Across cultures, the Sublime Feminine has been associated with a spiritual force best ennobled through creative expression—beautiful, soulful, sensual, and intellectual; a force which at its crux carries the greatest mystery of all, that of human creation.
From a personal perspective, the sublime feminine has fascinated Eisler, who has sought out this interest photographically in different places and environmental spaces, a personal journey of sorts during which she has tried to trace and visually revitalize this energy, embodied in the female form, as set against the grandeur of nature.
For her first public series in 2015, Eisler followed in the footsteps of the great painter Georgia O’Keeffe, experiencing first-hand a small part of her journey among the truly grand barren landscapes of New Mexico. The experience, haunting and vital, set against unimaginably sharp blue skies and rock-strewn valleys in shades of rust made her whisper O’Keeffe’s own words to the wind: “Such a beautiful untouched lonely feeling place, such a new part of what I call the Faraway.”
Lost in time, trying to tie purpose to creative endeavor, she began a visual dialectic with the sources of her budding inspiration, whilst grasping to understand the outlines of her own poetic adventure. Thus was born the search for Eve, Mother Earth’s first muse. “I saw her standing atop rocky inclines, as sensual and powerful as the monumental nature surrounding her.”
In 2016, Eisler happened upon the Carrières de Lumières (Quarries of Light), an underworld of sorts, tucked away in the heart of Provence—a place imbued with texture and light, a perfect setting to seek out mythic antecedents, such as the story of Orpheus and Eurydice, a tale re-visited by Jean Cocteau, in that same mythic location, fifty or so years before.
It is here that Eisler decided to marry reality to myth, photographically exploring universal themes common to all cultures alike: love and lust, passion, temptation, and unconquered passions. In 2017, the yellow brick road led her to the Catskills, a place of some mystery, beautiful and vibrant, alive with its own spiritual and folkloric rhythm, hewn out of the land.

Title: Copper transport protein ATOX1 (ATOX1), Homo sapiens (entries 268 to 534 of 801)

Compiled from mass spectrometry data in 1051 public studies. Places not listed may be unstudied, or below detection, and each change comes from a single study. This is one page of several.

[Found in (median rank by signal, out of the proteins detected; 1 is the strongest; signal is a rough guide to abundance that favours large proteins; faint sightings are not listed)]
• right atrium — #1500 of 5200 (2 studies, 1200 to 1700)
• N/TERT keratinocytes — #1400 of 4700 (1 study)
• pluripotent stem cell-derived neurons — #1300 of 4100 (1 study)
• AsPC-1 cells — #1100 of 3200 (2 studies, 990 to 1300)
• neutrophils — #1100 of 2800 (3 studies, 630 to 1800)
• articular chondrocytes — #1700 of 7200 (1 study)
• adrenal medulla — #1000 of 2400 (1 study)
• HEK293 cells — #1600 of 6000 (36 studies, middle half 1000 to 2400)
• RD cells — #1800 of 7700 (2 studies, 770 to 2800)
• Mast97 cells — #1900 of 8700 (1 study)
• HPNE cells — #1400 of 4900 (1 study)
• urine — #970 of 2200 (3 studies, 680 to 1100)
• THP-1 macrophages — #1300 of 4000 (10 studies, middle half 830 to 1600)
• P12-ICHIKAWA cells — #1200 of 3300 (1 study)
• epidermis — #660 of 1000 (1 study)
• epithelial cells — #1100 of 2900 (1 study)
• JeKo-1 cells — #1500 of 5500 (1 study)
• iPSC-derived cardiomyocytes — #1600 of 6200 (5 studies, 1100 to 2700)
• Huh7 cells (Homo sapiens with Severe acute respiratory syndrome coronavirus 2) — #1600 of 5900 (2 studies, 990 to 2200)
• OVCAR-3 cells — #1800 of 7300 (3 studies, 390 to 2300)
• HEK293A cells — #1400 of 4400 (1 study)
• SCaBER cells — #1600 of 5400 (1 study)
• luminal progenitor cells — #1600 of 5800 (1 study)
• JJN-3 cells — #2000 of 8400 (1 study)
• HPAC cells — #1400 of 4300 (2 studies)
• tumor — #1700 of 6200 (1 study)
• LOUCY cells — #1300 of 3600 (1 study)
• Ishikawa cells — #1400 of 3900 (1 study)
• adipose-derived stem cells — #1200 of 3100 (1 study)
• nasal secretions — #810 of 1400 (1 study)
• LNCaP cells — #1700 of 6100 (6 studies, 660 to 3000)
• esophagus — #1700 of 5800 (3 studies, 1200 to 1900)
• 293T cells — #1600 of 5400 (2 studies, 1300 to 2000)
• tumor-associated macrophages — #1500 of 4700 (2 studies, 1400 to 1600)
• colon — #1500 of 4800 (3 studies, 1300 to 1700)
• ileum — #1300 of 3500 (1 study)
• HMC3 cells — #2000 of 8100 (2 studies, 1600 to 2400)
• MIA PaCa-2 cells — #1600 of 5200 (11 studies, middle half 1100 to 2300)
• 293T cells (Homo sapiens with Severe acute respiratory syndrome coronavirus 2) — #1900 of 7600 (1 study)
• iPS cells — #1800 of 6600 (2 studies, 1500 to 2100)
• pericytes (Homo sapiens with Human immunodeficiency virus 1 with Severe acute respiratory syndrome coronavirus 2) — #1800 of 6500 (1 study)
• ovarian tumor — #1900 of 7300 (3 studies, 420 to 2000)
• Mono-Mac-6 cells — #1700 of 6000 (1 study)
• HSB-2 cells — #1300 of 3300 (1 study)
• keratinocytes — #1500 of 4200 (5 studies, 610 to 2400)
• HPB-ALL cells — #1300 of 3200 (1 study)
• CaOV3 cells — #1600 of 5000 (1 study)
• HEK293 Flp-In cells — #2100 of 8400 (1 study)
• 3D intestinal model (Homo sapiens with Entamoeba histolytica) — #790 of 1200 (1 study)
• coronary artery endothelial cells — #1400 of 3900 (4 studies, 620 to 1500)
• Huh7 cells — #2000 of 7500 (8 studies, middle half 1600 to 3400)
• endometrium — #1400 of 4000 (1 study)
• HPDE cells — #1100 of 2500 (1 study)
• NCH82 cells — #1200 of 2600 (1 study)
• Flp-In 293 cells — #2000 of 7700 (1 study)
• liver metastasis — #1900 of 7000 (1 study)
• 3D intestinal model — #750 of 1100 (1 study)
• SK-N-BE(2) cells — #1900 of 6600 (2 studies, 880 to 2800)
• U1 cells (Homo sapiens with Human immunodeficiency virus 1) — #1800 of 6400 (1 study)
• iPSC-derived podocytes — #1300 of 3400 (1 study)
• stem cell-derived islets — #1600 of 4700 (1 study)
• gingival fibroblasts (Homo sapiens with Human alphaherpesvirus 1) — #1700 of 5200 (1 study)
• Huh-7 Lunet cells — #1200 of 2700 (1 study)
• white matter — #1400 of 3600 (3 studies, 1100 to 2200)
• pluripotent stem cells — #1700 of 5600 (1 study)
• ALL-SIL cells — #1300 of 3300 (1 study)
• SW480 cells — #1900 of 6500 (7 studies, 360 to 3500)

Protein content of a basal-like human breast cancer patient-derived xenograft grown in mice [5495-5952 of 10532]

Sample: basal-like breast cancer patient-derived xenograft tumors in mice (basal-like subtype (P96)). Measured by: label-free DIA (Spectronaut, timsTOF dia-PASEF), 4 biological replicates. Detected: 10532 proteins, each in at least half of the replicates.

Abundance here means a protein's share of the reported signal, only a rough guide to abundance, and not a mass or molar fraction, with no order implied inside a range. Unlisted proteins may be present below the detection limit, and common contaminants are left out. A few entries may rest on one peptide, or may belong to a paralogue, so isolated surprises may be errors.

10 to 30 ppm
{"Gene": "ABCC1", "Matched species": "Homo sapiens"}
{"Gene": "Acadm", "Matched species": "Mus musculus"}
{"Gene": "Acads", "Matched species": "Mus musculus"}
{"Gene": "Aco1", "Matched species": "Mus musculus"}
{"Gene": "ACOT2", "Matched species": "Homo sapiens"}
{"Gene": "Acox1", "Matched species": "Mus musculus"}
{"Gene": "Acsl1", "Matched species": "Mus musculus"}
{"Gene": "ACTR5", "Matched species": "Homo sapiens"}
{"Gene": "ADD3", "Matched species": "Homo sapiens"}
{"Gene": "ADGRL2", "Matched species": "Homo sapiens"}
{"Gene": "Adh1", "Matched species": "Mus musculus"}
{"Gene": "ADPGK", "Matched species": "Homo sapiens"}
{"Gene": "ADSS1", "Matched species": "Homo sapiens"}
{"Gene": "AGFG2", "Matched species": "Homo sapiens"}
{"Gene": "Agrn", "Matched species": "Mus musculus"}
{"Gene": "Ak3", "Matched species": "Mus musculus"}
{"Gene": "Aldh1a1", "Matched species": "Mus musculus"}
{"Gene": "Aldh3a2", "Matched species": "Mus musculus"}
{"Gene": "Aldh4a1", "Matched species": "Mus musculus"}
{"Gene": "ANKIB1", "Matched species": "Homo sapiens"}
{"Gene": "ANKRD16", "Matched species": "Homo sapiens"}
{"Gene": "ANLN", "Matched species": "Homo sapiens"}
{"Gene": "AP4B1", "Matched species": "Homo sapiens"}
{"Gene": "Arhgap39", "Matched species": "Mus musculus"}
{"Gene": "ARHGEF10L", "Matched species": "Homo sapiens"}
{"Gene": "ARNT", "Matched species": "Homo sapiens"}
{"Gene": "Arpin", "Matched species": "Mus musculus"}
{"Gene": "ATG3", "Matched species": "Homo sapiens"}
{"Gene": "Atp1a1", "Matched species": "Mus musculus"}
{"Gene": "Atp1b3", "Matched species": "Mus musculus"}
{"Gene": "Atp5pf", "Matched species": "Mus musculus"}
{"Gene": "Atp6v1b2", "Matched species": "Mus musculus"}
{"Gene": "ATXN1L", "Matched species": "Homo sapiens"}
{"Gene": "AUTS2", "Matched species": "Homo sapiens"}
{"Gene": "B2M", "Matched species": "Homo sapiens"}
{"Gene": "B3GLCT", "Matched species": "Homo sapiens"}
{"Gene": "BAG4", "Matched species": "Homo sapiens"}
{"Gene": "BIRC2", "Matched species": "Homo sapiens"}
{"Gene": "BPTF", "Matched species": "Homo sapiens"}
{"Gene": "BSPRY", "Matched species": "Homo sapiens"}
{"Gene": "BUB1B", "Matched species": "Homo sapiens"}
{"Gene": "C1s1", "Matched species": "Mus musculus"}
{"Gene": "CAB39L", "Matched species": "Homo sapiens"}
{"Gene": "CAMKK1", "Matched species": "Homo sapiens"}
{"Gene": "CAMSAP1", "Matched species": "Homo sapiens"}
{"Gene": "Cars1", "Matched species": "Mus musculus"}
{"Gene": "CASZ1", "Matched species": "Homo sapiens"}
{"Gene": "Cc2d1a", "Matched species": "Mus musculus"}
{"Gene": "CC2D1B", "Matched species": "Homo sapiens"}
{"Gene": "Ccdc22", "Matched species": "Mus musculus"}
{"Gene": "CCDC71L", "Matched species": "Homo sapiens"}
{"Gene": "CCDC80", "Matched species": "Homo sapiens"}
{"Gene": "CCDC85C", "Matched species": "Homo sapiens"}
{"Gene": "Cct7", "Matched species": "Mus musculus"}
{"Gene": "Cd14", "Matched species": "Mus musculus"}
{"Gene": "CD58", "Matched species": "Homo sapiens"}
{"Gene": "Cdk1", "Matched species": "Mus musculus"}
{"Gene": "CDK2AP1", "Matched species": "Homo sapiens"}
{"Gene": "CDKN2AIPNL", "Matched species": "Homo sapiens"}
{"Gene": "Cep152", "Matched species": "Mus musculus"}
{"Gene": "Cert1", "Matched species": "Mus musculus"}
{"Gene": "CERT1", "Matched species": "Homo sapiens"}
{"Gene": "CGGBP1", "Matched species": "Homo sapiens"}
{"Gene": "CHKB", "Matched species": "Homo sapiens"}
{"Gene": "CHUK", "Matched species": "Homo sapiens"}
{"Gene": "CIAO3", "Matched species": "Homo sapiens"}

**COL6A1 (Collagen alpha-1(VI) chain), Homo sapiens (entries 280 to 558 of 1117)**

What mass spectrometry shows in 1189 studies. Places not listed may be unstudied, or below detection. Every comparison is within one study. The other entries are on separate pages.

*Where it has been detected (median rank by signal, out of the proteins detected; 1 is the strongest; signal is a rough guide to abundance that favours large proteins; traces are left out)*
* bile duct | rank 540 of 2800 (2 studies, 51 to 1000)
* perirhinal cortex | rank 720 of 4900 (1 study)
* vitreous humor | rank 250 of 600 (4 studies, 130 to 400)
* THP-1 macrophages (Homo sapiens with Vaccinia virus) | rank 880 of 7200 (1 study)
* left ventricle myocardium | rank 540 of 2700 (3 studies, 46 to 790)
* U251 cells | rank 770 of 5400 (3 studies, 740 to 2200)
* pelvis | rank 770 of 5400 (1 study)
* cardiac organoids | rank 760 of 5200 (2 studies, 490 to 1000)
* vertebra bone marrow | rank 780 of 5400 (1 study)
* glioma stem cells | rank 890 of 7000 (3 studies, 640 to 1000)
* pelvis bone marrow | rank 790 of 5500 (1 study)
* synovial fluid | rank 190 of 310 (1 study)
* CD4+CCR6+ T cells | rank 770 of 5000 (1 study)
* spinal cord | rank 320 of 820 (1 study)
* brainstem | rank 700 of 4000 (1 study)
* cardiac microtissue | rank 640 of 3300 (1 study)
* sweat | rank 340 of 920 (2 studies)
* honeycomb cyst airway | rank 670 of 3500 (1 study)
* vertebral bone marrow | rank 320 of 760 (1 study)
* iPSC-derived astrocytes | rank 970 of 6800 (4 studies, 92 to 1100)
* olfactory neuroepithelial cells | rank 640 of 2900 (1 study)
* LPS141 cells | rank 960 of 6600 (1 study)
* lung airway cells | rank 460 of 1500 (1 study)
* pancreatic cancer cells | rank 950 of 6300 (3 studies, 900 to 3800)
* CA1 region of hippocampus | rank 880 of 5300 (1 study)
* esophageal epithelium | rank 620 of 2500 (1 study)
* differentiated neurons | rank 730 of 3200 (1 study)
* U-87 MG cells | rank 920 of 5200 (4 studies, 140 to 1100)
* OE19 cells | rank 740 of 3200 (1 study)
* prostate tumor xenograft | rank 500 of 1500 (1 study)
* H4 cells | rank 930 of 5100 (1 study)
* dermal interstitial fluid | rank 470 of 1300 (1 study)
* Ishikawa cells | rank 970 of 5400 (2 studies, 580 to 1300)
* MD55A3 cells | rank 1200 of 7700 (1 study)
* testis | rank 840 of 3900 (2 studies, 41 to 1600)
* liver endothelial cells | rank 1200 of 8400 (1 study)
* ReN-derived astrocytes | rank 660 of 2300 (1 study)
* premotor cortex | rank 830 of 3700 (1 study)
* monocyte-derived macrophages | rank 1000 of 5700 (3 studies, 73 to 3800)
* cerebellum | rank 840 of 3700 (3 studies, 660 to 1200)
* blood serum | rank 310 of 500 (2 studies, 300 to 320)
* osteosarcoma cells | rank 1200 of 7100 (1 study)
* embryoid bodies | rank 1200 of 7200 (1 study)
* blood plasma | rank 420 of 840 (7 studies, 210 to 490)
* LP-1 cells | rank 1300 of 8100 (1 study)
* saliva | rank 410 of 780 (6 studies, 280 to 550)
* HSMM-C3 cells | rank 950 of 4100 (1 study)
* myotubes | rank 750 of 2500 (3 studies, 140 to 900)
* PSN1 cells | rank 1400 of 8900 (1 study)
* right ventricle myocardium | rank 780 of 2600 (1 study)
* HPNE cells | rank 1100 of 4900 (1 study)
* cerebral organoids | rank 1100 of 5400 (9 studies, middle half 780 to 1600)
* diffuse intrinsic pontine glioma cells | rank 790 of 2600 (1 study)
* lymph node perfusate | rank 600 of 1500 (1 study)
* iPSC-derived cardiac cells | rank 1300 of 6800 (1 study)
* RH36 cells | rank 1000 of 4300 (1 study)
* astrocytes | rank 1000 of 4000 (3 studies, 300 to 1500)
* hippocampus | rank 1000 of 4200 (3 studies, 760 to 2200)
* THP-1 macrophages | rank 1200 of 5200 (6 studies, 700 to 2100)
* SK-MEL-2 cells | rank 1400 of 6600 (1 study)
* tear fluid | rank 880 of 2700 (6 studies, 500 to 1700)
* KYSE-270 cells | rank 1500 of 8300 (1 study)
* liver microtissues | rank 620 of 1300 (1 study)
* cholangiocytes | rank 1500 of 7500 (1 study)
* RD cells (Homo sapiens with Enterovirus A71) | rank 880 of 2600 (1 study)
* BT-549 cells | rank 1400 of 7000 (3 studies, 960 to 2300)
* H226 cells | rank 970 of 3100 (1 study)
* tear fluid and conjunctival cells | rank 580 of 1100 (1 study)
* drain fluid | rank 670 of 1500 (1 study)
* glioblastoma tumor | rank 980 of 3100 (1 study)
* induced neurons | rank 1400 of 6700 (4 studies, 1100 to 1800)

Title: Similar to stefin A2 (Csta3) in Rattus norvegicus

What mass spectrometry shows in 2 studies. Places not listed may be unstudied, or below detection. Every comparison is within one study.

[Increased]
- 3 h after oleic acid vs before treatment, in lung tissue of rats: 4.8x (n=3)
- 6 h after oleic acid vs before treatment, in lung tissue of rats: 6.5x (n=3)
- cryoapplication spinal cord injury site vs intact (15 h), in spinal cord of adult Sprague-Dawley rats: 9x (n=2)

It is in these surroundings that Eisler was transported by childhood memories and magical fairytales of enchanted water sirens and forest nymphs, all mesmerizing creatures, reunited in an unlikely and imaginary melting pot.
It is fair to say that Eisler's oeuvre has been driven by fantasy and it is in such settings of immeasurable natural grandeur as in New Mexico, Provence and the Catskills, that universal dreams have turned into reality.
Maryam Eisler received a BA from Wellesley College, Wellesley, MA, and an MBA from Columbia University, New York. She has shown her work at Photo London, Unseen Amsterdam, and the Dallas Art Fair. The Sublime Feminine is her first solo exhibition in the United States. Eisler's work is held by the Davis Museum, Wellesley College. She is a board member of the Columbia University Global Centers and is also a member of the Tate International Council and co-chairs Tate’s MENAAC acquisitions committee. As a trustee of the Whitechapel Gallery in London, she sits on the advisory board of Photo London and is a nominator for the Prix Pictet photography prize. Eisler has had executive editorial roles on several publications including Sanctuary: Britain’s Artists and their Studios; Art Studio America: Contemporary Artist Spaces and London Burning: Portraits from a Creative City. Her 2017 book Voices: East London was co-published by Thames and Hudson and TransGlobe Publishing. She is also a contributing editor to LUX magazine and has contributed to Harpers Bazaar Art, Vanity Fair UK as well as Vogue Arabia. Eisler is represented by Tristan Hoare in London.